When a company relocates an employee it is a huge financial commitment for them but for the employee it is also an emotional commitment. Typically they are leaving behind the security of their community, friends and colleagues with the expectation that this will be a positive experience personally and professionally. Employers need to look beyond the financial investment that they are making to see that by providing some emotional support to the incoming employee prior to arrival that they will be more likely to be satisfied with their decision to take the position and the odds of retention will increase, which ultimately makes the financial investment pay off.
1 – Even if the employee is with the same company that doesn’t mean that the work day will be the same, there are bound to be cultural differences that filter down to the workplace. Outline a typical work day, hours, lunches, holidays, provide an organizational chart and dress code so that the employee has comfort in knowing what to expect.
2 – Often employees are coming to the city or country for the first time; not only is the job new to them but often so is the language, culture, food and temperature. Provide community information, transit suggestions, weather details & clothing requirements.
3 – Respect their need to feel at home and maintain their culture. Provide them with cultural resources such as; specialty grocery stores, embassy information, ex-patriot groups, places of worship. Consider connecting them with an employee who has relocated from the same country to provide a first-hand experience.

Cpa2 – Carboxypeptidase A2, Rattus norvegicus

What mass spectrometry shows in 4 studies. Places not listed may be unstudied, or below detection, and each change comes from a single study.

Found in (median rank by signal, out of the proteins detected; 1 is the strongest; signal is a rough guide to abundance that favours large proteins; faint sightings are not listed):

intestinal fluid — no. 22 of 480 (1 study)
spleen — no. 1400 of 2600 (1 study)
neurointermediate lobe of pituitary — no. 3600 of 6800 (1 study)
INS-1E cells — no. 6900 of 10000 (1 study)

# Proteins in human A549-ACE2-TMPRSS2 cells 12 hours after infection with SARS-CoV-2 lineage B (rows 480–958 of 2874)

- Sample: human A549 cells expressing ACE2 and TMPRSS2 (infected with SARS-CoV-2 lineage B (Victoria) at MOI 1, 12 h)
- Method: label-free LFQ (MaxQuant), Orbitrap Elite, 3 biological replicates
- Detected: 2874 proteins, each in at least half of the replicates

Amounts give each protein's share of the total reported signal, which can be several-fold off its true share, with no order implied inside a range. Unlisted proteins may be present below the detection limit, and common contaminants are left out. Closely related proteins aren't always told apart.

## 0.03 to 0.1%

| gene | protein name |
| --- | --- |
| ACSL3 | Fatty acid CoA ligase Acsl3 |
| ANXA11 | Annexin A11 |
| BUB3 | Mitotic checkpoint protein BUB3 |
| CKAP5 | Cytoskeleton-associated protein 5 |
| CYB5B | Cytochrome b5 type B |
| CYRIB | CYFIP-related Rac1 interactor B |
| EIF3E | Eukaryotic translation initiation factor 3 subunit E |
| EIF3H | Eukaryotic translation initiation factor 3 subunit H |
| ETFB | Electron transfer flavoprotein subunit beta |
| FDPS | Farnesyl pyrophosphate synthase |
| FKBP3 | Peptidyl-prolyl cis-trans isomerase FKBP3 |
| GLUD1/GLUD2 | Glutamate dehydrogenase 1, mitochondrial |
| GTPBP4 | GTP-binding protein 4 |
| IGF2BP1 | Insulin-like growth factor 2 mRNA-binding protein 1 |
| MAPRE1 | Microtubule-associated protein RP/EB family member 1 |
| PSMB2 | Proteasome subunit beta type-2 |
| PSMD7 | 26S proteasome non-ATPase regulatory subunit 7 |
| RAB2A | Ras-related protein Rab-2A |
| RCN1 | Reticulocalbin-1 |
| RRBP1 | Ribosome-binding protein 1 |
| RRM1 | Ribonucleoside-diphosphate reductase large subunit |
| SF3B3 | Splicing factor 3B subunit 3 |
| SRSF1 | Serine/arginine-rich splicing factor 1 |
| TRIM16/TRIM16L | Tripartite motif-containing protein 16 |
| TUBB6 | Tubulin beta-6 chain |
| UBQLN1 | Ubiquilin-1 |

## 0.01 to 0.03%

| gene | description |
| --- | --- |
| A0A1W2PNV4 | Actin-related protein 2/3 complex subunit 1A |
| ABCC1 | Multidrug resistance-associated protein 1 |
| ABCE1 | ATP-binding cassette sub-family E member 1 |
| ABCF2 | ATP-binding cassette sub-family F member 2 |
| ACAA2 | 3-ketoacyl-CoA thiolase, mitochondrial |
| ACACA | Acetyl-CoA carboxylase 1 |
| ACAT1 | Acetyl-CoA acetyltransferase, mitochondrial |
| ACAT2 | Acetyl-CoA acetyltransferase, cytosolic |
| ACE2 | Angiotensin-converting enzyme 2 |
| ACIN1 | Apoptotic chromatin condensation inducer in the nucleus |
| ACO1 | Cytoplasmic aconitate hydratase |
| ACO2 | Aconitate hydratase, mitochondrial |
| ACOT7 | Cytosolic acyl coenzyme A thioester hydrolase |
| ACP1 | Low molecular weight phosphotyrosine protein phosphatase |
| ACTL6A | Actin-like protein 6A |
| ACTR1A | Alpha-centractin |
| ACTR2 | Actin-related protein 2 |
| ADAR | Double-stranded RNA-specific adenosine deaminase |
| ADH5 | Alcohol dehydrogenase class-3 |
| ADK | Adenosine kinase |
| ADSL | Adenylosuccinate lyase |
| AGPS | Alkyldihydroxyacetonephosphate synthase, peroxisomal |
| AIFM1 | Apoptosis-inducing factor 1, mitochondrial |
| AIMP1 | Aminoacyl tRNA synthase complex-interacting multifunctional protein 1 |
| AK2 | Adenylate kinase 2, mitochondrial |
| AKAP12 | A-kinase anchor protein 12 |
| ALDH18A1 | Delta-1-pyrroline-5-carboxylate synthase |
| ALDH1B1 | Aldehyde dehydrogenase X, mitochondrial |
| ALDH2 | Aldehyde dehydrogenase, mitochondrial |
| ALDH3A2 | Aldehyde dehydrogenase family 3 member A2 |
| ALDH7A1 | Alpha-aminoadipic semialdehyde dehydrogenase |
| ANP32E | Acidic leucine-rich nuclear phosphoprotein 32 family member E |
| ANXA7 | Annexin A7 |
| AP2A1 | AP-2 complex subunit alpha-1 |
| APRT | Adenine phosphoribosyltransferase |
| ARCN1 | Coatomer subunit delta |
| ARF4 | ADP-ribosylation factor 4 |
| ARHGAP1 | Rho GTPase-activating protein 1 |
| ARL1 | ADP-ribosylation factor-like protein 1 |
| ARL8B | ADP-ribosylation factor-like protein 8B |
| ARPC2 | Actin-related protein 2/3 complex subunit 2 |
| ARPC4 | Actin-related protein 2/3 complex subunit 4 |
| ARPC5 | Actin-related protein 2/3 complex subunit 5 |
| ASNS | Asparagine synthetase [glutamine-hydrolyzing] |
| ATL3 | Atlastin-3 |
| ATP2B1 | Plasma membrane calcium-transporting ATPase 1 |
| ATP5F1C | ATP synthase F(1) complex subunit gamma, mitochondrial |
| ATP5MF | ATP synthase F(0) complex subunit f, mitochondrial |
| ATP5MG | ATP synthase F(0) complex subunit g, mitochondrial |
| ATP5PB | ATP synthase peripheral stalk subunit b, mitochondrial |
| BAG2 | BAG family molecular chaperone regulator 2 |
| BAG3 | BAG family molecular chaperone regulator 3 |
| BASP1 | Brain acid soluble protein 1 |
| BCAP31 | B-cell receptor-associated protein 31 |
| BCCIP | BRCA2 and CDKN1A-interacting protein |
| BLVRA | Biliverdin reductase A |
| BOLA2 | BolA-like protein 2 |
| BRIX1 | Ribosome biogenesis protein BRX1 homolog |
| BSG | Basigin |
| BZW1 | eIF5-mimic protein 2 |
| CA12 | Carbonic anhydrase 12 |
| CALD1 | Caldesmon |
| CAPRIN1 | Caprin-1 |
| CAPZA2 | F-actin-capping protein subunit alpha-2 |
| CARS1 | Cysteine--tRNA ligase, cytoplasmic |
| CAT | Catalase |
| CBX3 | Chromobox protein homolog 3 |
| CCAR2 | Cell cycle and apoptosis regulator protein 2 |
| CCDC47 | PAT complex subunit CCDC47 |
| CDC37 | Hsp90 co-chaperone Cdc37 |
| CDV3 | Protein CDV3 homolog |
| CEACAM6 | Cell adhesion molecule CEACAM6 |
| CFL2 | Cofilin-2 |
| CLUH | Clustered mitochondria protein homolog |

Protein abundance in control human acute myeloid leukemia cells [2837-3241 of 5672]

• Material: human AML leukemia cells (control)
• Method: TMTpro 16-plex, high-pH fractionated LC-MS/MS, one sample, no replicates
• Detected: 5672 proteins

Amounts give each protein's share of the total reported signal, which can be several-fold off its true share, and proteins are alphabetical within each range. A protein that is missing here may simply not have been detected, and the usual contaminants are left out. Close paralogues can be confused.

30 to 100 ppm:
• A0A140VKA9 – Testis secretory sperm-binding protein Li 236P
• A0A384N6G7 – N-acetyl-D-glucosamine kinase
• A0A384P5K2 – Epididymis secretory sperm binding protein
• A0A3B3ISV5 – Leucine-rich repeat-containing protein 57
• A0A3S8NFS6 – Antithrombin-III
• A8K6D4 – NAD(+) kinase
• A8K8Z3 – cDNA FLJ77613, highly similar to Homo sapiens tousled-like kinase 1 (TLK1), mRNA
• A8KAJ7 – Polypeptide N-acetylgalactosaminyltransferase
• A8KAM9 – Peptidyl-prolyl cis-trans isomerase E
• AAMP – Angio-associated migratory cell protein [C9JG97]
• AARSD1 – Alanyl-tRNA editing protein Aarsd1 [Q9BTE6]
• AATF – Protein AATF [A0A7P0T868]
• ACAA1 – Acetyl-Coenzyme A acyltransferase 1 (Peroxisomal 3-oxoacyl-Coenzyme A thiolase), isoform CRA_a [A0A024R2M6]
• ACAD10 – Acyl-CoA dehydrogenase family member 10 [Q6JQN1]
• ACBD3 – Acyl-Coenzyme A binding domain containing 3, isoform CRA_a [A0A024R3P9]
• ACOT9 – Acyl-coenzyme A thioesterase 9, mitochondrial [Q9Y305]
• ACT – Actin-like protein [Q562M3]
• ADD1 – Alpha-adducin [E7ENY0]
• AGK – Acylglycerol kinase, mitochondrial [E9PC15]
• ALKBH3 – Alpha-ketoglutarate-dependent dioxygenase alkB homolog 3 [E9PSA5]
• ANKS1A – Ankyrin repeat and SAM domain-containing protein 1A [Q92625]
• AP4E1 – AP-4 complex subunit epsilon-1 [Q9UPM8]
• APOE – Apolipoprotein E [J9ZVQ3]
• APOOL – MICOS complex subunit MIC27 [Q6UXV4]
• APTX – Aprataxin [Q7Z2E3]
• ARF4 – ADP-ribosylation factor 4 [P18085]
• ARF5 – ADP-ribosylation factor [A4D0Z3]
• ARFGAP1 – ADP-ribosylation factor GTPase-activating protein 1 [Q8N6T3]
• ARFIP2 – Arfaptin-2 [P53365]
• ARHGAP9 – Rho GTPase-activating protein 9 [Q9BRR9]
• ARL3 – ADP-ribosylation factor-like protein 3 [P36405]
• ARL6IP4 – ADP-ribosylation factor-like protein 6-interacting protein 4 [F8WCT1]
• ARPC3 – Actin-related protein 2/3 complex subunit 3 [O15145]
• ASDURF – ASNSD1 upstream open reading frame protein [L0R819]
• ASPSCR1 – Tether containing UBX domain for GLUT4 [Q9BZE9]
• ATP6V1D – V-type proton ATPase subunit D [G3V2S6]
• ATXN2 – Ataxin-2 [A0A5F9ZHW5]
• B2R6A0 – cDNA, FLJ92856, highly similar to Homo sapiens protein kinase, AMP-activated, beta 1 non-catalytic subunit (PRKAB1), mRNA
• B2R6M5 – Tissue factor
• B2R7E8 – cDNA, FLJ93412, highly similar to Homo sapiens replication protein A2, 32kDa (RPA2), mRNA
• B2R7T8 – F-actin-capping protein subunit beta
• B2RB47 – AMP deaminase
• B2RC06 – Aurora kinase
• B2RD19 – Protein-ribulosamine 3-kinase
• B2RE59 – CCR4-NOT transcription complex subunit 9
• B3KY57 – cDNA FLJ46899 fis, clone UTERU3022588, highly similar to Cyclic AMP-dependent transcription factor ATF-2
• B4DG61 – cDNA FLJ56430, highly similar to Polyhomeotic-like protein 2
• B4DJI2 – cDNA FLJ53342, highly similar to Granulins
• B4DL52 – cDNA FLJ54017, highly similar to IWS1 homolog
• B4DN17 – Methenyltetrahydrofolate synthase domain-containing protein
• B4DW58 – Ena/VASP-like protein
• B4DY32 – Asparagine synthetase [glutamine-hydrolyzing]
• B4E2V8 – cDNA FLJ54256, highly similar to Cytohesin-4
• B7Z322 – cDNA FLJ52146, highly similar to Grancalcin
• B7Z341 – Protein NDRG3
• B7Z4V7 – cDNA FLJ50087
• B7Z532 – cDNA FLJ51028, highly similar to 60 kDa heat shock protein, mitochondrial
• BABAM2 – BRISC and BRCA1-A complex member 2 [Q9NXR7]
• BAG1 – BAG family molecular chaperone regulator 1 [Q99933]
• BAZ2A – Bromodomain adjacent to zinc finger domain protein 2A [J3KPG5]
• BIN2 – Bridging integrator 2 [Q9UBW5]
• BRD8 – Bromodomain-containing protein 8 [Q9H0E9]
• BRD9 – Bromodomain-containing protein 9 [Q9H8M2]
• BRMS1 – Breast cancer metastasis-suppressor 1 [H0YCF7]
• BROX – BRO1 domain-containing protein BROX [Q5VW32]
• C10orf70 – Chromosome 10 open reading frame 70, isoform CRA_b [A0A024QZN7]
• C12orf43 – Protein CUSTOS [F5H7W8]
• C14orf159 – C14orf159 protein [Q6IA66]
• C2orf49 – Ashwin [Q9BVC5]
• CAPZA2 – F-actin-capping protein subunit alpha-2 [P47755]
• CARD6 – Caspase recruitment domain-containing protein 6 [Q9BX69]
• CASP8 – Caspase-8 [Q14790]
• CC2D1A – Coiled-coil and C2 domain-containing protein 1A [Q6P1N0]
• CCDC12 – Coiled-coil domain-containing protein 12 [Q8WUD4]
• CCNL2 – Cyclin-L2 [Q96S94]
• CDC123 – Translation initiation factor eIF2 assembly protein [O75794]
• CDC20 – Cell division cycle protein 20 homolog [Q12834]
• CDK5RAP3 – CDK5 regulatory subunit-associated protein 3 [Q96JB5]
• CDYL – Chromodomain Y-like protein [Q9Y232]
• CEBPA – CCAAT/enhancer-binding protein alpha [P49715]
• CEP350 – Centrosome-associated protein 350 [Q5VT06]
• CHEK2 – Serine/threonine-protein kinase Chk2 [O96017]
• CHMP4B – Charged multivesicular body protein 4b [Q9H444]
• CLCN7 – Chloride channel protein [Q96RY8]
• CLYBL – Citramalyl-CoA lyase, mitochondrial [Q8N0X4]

4 – Make their arrival as smooth as possible and keep the confusion to a minimum. By providing them with accommodations that are easily accessible to the office you eliminate the complexity of immediately having to learn the roadways and driving rules. Also consider that the employees’ first impression of how they feel about the decision to accept the job is when they turn the key of their temporary accommodations. As a corporate housing provider we encourage employers to contact us ahead of time so that we can work together to ensure that the arriving guest has cultural comforts and any special needs. Consider placing a hand written note of welcome in their accommodations, it’s a simple gesture that goes a long way to the employee feeling supported.
5 - Provide support for cultural differences and an education in local manners and customs. As the world moves towards a global workforce it is vital that we understand and respect each others’ customs and traditions. Relocating to a new job from abroad is stressful enough without worrying about offending your new colleagues. For more information on Multicultural Manners: Pick up a copy of Essential Etiquette for the the 21st century
When developing your relocation policy and procedures consider what the end result is. Assuming it’s a happy, productive employee who completes their work term and sings their praises for the experience; then you’ll need to go beyond providing a per-diem.
By Jennifer Cross, Managing Partner